Pubspy - Charleville, Co. Cork | 

Friendly barmaid and chatty locals made our visit to J.R. O’Connor’s in Charleville a treat

The creamy pints of Guinness cost €5.30 and the young barmaid told us that the Murphy’s, a far more popular stout here in the People’s Republic of Cork, also costs €5.30.

creamy pints of Guinness cost €5.30 in O'Connor's of Charleville

J.R. O’CONNOR’S – Charleville, Co. Cork

OUR new electric Pub-mobile has certainly been testing its battery life lately and it was forced into overdrive again this week with a two-and-a-half-hour journey from headquarters to Charleville on the Cork-Limerick border.

This was our first visit to the Rebel county in 2023 and the Old Commando estimates it may be 15 years since he was in Charleville.

“I couldn’t tell you when I was last here,” he said as our designated driver parked our wagon on the main street.

“It must ten or 12 years, more even, 15 years perhaps since I was down this neck of the woods – but sure it’s nice to see somewhere new for the rest of you lads,” he continued.

The senior hurling championship is well under way this year and the Old Commando couldn’t wait to speak to the locals about today’s game against another All-Ireland contender, Clare.

We decided to visit J.R. O’Connor’s pub and we were so grateful that we did. We received a very warm welcome from the lovely barmaid named Kate who was on duty and she took our order without delay. She made conversation with us while we waited on our round of drinks and we even managed to get a table beside the bar.

“Another good idea from the Covid era,” the Young Commando said. “Saves all the queuing doesn’t it?”

The creamy pints of Guinness cost €5.30 and the young barmaid told us that the Murphy’s, a far more popular stout here in the People’s Republic of Cork, also costs €5.30.

There is a Mór Gin and Franklin tonic available for €6 and they also have a variety of options on draught such as Coors, Birra Moretti and Rockshore.

It was a predominately middle-aged male clientele during our stay and the Old Commando was very content mixing with the locals discussing the potentially titanic clash with the Banner County this weekend.

The general consensus was that both teams will fancy their chances of taking Liam MacCarthy from Limerick this summer.

“Eighteen years is far too long for us to have not an All-Ireland. Ah no, we’ll do it this year that’s for sure,” one confident Rebel stated.

The bar is dimly lit but it appears to be very clean, while the timber flooring and brown leather barstools and bench seating are all in good condition.

The frosted front windows of the pub have the words ‘Heineken Cup champions’ etched into them and there were plenty of happy Munster fans in the bar too following the big victory over Leinster last weekend.

While we were close to the Limerick border, we were surprised to see such a collection of Limerick GAA memorabilia on display in a Cork pub.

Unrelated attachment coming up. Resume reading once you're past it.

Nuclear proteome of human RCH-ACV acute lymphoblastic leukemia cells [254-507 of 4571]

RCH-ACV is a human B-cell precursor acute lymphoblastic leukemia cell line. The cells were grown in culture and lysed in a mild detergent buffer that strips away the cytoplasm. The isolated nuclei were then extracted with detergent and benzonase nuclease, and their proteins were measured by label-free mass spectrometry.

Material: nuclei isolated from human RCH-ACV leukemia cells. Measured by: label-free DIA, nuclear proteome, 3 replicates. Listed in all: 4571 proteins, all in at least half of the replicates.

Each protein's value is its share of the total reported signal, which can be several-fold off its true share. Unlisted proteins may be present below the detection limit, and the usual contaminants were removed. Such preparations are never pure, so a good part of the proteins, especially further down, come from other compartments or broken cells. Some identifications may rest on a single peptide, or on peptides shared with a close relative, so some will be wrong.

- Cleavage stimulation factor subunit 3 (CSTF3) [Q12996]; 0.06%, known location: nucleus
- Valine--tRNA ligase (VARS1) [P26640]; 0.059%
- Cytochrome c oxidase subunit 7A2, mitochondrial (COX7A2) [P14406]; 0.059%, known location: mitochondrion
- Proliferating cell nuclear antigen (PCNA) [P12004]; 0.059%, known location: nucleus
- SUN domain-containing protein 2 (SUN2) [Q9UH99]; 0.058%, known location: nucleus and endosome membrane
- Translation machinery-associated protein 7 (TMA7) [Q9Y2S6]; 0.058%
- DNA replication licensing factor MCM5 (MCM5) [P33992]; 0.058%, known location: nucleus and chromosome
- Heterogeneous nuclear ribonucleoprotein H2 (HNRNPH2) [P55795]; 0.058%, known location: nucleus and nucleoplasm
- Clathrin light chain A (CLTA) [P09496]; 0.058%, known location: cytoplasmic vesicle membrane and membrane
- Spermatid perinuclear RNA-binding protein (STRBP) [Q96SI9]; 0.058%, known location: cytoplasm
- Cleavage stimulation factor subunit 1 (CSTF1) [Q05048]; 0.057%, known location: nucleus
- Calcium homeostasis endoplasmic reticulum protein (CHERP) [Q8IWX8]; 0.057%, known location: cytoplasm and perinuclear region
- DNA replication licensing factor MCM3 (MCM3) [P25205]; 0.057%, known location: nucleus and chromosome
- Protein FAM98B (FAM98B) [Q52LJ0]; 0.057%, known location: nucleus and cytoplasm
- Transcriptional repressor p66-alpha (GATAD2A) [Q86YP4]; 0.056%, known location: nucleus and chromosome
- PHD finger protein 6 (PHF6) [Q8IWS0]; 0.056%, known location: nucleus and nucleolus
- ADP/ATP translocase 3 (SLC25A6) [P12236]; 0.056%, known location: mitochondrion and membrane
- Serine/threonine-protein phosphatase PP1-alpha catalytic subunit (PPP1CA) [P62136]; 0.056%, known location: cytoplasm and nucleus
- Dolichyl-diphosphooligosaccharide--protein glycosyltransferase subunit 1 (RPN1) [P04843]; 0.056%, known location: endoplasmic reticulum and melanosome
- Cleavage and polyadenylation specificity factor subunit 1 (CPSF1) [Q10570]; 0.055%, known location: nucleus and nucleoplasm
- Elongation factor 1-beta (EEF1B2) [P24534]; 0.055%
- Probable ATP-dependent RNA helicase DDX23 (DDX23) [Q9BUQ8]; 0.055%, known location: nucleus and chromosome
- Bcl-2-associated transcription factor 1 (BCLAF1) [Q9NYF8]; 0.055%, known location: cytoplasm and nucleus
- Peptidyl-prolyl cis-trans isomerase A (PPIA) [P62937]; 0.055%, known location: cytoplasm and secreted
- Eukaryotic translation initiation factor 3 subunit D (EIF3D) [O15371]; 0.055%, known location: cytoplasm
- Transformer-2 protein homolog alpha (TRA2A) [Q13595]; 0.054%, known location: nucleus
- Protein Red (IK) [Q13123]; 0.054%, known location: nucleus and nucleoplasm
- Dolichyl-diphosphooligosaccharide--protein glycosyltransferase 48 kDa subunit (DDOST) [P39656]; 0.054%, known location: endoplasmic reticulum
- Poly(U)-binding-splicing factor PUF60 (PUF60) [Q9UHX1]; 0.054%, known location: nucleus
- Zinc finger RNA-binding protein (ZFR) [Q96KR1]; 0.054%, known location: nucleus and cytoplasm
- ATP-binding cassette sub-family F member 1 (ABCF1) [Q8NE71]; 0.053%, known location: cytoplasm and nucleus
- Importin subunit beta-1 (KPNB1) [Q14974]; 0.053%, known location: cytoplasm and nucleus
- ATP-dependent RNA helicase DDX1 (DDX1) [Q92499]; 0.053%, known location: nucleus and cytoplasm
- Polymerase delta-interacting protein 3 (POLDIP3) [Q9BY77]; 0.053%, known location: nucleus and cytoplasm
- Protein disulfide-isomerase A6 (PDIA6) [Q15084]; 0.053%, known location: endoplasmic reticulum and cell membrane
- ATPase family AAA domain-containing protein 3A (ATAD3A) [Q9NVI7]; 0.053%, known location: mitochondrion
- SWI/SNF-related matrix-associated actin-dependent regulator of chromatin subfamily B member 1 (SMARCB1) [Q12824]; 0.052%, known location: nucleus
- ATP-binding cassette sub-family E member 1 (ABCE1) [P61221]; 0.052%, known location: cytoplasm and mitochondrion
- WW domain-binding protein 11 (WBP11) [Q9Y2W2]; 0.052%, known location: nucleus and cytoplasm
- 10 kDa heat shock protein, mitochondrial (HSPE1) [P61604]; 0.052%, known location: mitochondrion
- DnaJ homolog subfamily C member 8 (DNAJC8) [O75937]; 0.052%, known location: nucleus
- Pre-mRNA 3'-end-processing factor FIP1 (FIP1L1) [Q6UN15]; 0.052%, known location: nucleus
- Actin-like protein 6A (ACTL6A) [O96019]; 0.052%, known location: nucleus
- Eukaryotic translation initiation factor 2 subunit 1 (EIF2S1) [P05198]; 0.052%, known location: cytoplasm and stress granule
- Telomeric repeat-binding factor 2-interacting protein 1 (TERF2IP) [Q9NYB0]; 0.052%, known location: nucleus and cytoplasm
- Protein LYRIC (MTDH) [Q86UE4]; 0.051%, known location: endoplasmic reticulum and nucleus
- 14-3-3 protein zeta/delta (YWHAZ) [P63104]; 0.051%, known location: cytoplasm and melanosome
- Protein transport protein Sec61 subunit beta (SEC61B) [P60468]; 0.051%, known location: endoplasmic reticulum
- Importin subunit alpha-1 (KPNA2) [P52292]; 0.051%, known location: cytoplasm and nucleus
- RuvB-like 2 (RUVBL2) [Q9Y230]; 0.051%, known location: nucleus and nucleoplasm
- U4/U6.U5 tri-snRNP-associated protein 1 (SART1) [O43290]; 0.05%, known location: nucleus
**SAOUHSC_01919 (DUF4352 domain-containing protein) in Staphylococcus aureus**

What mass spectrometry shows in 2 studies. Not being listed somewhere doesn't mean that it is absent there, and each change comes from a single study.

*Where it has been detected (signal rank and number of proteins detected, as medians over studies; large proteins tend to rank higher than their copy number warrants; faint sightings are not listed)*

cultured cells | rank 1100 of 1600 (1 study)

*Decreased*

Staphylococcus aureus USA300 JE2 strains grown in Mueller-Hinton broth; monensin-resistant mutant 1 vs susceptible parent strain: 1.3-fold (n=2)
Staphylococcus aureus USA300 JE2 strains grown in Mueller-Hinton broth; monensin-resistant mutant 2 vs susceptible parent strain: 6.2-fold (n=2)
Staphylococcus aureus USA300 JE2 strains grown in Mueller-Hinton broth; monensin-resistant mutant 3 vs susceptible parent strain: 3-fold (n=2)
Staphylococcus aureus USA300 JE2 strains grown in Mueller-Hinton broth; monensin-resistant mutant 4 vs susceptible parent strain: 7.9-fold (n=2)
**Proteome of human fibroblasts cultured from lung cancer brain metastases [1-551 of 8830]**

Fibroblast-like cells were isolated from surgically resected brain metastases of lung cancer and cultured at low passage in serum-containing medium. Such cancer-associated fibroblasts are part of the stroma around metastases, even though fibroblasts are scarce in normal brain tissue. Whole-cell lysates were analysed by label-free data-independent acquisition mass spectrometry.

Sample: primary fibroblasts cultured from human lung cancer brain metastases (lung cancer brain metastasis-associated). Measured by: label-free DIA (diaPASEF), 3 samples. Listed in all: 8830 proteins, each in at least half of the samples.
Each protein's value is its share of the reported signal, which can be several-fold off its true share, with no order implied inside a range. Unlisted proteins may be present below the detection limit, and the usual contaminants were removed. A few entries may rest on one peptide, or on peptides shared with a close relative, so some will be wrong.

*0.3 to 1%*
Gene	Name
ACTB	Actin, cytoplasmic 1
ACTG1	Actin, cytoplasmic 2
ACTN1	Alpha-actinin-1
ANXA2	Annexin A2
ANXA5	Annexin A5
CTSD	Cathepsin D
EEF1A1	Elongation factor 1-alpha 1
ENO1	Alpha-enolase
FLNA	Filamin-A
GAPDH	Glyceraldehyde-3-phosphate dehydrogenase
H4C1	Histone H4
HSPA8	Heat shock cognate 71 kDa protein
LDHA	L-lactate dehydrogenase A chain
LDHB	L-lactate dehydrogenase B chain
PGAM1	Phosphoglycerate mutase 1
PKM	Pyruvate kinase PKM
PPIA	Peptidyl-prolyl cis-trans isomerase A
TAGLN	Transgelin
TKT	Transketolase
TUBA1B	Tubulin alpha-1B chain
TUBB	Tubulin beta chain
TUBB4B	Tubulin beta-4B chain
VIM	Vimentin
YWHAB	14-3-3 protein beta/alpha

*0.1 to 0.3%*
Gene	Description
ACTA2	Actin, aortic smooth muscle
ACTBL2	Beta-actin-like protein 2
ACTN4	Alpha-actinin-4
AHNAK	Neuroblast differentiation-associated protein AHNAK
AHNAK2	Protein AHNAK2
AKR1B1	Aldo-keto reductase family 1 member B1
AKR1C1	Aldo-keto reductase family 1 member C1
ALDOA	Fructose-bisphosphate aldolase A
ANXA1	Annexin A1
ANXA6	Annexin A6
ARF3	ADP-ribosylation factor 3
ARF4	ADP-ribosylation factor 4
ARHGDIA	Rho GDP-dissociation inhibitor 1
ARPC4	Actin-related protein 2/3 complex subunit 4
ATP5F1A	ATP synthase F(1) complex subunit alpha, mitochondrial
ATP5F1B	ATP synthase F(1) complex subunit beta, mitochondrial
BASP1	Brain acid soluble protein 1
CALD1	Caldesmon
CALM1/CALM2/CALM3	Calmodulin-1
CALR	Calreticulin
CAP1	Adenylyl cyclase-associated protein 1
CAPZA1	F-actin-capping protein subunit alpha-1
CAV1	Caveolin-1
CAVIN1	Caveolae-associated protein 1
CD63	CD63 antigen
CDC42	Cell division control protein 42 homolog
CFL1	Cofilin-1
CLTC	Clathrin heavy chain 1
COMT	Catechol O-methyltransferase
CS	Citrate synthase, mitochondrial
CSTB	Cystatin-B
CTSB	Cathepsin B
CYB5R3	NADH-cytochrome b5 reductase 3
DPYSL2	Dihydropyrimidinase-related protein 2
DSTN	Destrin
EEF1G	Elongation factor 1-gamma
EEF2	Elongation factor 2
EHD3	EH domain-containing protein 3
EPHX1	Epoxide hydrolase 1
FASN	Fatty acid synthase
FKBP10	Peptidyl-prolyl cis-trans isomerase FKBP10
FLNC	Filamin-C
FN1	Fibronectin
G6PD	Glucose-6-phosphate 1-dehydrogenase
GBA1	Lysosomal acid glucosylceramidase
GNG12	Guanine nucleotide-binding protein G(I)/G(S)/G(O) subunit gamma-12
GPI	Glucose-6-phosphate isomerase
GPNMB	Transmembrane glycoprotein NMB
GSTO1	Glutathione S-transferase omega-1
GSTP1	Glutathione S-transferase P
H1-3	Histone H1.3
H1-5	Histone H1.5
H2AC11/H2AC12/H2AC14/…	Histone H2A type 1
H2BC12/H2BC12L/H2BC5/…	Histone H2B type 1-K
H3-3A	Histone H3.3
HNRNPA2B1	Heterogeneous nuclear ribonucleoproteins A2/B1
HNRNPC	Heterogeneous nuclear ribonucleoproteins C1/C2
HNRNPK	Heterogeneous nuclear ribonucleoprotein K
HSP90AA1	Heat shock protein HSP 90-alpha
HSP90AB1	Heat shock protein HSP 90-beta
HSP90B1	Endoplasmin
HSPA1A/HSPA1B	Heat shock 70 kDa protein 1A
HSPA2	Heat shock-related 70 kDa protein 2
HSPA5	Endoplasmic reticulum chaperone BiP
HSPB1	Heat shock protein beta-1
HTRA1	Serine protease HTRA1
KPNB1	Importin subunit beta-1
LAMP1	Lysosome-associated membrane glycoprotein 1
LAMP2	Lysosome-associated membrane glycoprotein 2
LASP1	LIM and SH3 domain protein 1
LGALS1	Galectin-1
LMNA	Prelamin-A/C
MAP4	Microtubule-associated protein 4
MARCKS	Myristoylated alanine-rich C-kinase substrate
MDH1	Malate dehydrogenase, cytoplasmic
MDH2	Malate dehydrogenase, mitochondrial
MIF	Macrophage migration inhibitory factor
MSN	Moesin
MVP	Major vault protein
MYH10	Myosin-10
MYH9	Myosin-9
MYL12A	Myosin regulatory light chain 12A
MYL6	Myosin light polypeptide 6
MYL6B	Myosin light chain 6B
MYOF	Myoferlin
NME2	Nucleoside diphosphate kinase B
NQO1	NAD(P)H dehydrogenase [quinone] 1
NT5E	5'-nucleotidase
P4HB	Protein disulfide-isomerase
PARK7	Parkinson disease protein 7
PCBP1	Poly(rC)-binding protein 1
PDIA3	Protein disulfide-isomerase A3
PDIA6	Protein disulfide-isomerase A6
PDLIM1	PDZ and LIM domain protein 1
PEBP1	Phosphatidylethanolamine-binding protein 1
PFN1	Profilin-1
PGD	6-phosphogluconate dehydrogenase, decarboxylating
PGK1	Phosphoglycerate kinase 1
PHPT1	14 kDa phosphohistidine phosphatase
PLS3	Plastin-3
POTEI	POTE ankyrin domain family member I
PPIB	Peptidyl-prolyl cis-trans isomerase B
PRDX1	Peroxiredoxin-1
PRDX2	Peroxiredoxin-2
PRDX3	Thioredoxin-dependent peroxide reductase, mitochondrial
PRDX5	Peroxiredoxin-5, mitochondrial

A framed Limerick jersey is hanging on the wall as well a team photograph of the 2018 hurlers who lifted the Liam MacCarthy cup.

There’s a photograph of the Ahane hurling team from 1998 that won the Limerick senior championship. We didn’t notice any Cork material.

A sign at the door advises that this boozer is ‘Over 23s’ and the Old Commando said if he owned a pub he’d increase that to 33 at least and to try to keep as many snowflakes as possible out of his eyeline while he enjoys his pint of Guinness.

There is a large screen TV in the bar and also a projection screen and plenty of the locals were watching the horse racing.

The Young Commando inspected the toilets and reported back that everything was in good working order.

We drank a few more pints while enjoying Kate’s company and that of the locals before bidding farewell to Charleville. Hopefully we won’t leave it as long for our next visit to the town, but we really enjoyed our stay in O’Connor’s and we will certainly call again some day.

Rating: Four pints out of Five

One for the road…

Geary’s - Charleville, Co. Cork

WE got the impression we were going to be visiting an old-style boozer when we arrived at the front door of Geary’s pub, but the interior couldn’t have been any different than we expected.

This is a very classy bar with very nice furnishings, a friendly barmaid and a mixed clientele ranging from middle-aged to elderly.

The velvet covered barstools were all in good shape and plentiful and there are a variety of drinks available on draught such as Rockshore lager and cider, Murphy’s, Birra Moretti and Guinness Zero.

The brick fireplace is a nice feature at the end of the counter and we noticed that they were selling gift cards as well, although presumably for meals rather than porter.

Beer vouchers would be a nice present, however, given the current extortionate prices Irish customers are being charged.

Rating: Four pints out of Five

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